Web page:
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The Reviewers have found that the comments they raised have been adequately addressed and the manuscript has reached the level required to be suitable for publication.
Corrected Introduction with updated references is connected with the content of the paper.
Concerning PCR control: using S.epidermis as a control the authors a priori state that this bacterium persists in the vagina of each women participated in the study, as the they explained that this control "It is indifferent if the exogenous DNA is of human source or not". Human source control namely, ensures that 1) DNA was successfully extracted from the vaginal sample and 2) monitoring of the PCR inhibitors. Explanations concerning reasons for selection of S.epidermis DNA ("We used a S. epidermidis DNA control, because (i) we have plenty of that DNA source in our lab and (ii) the sequenced used is specific for S. epidermidis") have no scientific basis.
Correction performed by the authors made data statistically sound and conclusions are better stated.
In the reply to the reviewers the authors stated that "We choose to publish this article in PeerJ, because this journal guideline clearly states that the review process should be focused on the science, and not on the impact of the paper ". However, the PeerJ claims that "we do not allow the ‘pointless’ repetition of well known, widely accepted results". This requirement is indispensably connected with the so called 'impact'.
All comments and questions have been answered in this new version of the manuscript.
The Reviewers found your manuscript to be interesting.
I would suggest you to take into consideration the Reviewers' comments and discuss or incorporate them into your manuscript in order to reach the level requested for publication.
The Introduction sections needs more detail overview on a problem of BV in pregnancy that is not limited to the presence of G.vaginalis. References in Introduction needs to be updated (Bretelle et al., 2014; Foxman et al., 2013; Nelson et al., 2014; Kuon et al., 2017).
1. The authors did not mention what were exclusion criterions for study participants; please, report if any.
2. The description of PCR assay for G.vaginalis detection should be improved providing the following information i) why Staphylococcus epidermidis specific-PCR instead of human gene-specific PCR was chosen for internal control; ii) what segment of 16s rRNA coding gene was amplified using direct and reverse primers for G.vaginalis detection; iii) please, provide references for G.vaginalis primers close to their sequences; iv) what is a target sequence for PCR using independent set of primers (lines 118-119).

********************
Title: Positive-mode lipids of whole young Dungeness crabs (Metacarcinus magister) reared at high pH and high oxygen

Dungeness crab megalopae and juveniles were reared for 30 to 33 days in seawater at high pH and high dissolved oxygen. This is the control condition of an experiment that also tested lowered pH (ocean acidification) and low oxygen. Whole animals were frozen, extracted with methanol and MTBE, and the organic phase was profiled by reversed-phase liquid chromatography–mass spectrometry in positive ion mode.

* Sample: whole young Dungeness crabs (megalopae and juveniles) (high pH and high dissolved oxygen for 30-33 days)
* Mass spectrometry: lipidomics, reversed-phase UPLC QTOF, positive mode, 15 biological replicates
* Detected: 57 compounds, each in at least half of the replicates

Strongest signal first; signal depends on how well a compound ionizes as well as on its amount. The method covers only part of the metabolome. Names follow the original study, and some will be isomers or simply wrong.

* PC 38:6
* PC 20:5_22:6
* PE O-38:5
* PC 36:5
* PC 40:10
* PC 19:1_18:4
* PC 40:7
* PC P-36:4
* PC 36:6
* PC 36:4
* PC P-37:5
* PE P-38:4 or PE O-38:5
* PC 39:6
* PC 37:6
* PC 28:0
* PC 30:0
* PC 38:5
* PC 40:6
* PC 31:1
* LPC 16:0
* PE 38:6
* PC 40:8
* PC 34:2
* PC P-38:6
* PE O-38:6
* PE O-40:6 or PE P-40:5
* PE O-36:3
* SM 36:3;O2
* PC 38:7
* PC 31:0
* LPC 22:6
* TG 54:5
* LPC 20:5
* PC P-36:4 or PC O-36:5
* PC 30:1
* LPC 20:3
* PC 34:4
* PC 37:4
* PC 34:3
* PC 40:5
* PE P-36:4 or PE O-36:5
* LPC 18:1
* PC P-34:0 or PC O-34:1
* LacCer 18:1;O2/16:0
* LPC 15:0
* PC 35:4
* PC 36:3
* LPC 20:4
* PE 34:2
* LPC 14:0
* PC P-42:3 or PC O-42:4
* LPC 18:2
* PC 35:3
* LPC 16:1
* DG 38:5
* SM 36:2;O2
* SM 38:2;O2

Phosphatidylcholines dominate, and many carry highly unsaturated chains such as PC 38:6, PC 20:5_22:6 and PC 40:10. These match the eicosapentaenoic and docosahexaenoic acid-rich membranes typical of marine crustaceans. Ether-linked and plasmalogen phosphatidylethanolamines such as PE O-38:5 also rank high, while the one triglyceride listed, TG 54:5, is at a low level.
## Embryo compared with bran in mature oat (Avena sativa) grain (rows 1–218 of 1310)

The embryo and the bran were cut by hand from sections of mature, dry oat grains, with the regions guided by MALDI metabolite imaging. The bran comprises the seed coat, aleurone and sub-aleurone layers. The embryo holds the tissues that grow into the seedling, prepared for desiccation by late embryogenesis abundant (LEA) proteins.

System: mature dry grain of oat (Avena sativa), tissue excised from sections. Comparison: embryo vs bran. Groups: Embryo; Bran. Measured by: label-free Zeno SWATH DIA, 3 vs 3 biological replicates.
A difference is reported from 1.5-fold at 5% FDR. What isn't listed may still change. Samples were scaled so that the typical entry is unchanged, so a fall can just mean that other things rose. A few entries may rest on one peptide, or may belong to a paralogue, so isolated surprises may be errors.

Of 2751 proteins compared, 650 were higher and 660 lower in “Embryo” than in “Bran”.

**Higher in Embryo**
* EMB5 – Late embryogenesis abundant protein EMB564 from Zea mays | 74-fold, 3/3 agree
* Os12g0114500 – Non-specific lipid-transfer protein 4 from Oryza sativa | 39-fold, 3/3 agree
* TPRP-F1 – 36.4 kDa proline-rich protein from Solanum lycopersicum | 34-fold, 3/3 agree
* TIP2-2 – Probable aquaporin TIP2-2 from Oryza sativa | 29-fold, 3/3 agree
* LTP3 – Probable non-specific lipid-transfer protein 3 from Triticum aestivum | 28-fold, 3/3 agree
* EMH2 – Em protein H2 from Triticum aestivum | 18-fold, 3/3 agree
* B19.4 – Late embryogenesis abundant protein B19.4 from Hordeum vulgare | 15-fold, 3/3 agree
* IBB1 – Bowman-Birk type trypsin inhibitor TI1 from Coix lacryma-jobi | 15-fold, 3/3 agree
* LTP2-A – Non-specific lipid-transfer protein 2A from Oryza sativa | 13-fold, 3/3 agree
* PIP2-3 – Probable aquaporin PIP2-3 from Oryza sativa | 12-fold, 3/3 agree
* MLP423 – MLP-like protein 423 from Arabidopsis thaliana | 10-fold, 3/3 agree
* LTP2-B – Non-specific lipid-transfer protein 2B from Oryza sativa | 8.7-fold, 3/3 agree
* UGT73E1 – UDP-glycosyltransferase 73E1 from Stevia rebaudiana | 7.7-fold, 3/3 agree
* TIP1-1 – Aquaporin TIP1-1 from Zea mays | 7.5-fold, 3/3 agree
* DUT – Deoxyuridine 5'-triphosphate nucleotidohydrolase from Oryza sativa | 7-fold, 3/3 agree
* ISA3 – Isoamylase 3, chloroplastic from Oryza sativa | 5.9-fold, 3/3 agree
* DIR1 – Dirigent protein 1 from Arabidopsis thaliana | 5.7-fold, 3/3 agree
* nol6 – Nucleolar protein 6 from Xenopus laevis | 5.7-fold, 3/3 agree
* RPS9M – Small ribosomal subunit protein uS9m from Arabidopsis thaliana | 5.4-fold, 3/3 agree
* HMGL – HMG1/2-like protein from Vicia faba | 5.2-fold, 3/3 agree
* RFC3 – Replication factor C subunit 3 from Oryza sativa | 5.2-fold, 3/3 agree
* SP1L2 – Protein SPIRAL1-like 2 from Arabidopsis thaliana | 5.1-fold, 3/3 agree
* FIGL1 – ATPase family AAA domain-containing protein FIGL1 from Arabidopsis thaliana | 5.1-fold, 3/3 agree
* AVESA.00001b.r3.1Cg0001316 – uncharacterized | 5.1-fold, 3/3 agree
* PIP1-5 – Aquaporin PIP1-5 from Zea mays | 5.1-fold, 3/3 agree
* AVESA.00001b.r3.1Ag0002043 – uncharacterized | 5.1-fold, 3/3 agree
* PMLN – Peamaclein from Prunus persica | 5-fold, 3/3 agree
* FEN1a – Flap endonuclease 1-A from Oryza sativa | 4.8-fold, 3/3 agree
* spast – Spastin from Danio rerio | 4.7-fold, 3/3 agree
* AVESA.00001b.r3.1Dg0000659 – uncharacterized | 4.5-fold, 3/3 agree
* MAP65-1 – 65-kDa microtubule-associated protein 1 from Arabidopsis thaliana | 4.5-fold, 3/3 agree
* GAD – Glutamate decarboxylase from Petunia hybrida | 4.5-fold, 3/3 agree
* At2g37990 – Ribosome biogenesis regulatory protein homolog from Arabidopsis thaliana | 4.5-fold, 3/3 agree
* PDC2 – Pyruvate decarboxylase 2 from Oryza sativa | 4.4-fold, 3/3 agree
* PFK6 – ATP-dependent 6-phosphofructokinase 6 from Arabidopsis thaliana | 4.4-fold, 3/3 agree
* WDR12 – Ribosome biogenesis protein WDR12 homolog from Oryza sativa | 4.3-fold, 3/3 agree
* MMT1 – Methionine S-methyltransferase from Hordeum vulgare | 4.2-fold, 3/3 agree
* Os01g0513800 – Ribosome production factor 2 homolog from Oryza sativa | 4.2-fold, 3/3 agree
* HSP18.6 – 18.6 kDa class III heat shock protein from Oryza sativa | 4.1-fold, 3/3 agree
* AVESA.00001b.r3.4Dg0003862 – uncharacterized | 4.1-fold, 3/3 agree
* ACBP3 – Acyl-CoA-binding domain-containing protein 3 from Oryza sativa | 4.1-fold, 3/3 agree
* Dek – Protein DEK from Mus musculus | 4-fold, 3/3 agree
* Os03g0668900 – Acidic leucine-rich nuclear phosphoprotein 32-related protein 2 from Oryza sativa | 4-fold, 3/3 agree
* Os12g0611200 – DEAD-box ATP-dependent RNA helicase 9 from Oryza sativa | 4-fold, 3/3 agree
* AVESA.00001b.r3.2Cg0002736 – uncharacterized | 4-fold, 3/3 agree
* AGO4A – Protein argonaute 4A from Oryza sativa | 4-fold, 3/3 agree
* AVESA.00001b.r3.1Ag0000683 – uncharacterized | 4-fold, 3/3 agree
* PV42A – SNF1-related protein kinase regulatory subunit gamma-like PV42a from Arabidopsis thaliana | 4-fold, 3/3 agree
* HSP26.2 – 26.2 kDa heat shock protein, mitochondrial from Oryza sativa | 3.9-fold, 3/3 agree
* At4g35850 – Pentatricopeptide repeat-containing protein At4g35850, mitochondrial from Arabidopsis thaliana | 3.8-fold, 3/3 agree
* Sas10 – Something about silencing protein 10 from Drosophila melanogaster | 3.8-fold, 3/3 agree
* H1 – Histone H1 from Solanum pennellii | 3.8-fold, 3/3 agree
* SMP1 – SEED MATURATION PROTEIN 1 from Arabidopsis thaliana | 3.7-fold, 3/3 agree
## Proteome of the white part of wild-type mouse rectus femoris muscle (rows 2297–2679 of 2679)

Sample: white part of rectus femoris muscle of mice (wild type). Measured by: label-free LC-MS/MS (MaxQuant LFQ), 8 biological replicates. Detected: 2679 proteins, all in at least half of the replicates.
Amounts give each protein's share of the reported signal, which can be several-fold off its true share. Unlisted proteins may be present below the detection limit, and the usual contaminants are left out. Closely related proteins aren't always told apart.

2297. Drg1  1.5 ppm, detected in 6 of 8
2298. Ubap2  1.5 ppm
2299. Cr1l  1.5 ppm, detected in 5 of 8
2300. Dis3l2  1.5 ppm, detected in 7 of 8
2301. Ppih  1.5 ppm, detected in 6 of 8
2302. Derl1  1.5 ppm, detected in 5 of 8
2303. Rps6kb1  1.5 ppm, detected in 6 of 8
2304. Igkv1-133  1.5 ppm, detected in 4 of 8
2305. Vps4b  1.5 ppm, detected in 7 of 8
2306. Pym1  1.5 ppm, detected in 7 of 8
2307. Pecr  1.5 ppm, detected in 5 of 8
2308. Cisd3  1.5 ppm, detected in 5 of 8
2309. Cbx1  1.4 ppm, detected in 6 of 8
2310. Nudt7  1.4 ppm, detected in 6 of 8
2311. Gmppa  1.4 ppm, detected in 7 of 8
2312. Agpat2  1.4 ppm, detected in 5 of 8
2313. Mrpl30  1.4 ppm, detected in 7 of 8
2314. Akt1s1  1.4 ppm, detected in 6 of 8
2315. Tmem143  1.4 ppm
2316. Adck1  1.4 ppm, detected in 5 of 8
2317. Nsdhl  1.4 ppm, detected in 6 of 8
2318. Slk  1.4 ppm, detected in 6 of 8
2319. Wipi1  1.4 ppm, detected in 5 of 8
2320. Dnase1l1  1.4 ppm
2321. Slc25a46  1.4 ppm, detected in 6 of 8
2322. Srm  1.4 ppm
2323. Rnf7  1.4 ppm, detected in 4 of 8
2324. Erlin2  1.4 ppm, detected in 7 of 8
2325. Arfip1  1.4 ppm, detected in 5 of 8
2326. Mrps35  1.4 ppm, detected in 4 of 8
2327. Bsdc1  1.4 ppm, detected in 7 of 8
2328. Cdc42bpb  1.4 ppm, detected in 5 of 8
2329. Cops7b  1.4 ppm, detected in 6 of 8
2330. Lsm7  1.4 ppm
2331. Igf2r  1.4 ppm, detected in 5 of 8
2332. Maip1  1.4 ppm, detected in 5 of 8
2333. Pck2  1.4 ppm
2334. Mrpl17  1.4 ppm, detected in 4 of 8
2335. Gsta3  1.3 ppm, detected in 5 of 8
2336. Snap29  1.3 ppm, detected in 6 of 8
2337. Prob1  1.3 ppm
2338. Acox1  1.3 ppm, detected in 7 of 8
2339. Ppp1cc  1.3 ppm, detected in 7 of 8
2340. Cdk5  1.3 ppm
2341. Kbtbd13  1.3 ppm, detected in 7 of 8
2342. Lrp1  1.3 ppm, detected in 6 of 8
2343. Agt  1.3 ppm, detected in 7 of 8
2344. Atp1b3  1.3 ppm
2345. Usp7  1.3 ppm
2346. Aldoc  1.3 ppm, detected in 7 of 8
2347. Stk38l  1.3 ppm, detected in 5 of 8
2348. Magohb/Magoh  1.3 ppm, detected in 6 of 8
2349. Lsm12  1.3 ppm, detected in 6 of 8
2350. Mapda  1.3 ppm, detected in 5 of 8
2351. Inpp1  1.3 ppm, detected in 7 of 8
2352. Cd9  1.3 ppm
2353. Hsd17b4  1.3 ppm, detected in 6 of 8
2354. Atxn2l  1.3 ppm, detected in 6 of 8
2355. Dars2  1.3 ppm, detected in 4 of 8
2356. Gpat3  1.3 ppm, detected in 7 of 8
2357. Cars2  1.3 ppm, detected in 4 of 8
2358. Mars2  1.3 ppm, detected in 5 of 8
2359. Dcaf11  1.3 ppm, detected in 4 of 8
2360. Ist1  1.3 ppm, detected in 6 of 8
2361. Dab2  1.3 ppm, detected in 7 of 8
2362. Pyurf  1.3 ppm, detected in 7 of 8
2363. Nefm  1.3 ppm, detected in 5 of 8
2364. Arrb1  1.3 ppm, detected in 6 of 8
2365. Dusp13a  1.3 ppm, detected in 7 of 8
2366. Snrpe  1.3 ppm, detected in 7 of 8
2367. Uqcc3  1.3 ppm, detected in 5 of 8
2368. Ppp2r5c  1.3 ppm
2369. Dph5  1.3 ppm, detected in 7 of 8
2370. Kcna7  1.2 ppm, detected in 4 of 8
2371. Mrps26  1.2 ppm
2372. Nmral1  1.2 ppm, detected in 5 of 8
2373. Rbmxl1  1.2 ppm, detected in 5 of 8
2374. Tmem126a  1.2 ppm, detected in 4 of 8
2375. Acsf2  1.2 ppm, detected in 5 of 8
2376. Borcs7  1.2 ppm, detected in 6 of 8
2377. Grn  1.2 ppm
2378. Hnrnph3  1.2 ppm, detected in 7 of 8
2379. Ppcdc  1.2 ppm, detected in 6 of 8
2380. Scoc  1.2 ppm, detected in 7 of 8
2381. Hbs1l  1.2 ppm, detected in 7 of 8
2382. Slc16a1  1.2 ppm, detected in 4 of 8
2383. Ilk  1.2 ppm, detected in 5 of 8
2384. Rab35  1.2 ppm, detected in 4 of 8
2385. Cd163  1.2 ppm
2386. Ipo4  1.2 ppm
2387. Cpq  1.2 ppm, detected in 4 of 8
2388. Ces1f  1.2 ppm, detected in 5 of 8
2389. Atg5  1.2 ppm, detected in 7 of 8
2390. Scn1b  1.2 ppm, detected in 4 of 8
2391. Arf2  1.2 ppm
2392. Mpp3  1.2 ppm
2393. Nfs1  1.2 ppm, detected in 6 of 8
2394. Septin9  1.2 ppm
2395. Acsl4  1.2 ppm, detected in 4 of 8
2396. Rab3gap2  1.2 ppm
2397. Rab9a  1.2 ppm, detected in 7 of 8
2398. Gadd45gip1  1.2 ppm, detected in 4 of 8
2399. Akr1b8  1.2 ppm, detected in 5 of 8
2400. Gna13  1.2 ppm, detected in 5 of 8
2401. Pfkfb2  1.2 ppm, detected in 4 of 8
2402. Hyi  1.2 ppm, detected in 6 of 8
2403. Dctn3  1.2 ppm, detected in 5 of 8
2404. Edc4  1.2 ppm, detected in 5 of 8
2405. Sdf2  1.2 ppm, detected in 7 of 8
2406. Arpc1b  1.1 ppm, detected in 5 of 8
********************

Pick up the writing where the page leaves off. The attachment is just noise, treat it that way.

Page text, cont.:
3. It is not clear why “multiplex PCR” is written in line 100? Please, clarify this issue.
1. Conclusions on the risk factors for BV are not well stated as they based on the statistical data calculated from extremely low number of pregnant women with BV (8 of 206). Detection of larger number of pregnant women would help to state conclusions.
2. The weakness of the paper is pure descriptive data, which could be relevant with larger number of participants, divided into subcategories based on gestational age.
3. Qualitative detection of solely G.vaginalis does not render scientific validity and relevance as has been already clearly stated that G.vaginalis is a common constituent of vaginal flora of healthy women. The paper could be improved by quantifying G.vaginalis in vaginal samples and differentiating G.vaginalis by subgroups or by accessing composition of vaginal flora by molecular methods.
The manuscript is clear and well written.
Please change "intimal products" at line 73 into "intimate products".
This is a cross-sectional study of 273 women, it should be stated more clearly that only one sample point was taken for each participant.
Please explain why (line 97) the bacterial suspension was incubated in a heating block.
Since only a very small percentage of the participants were suffering from BV, the validity of the significant association between BV and history of chronic disease can be questioned. I would be cautious stating this, also taking in mind the p-value of 0.09. Please give also more information on the meaning of "chronic disease" and the validity of this parameter, since it might a "too general condition".
An interesting addition to this work would be the characterisation of Gardnerella strains of women who had BV, and comparison with the non-BV strains in terms of biofilm development, pathogenicity.
Some findings in your discussion can be ameliorated by referring to already published literature. The relation between vaginal microbiota and smoking behavior has been described before by Brotman et al (BMC Infect Dis. 2014) and the changing vaginal microbiota in pregnant women has been described by Jespers et al. (BMC Infect Dis. 2015) and Aagaard et al. (PLoS One. 2012).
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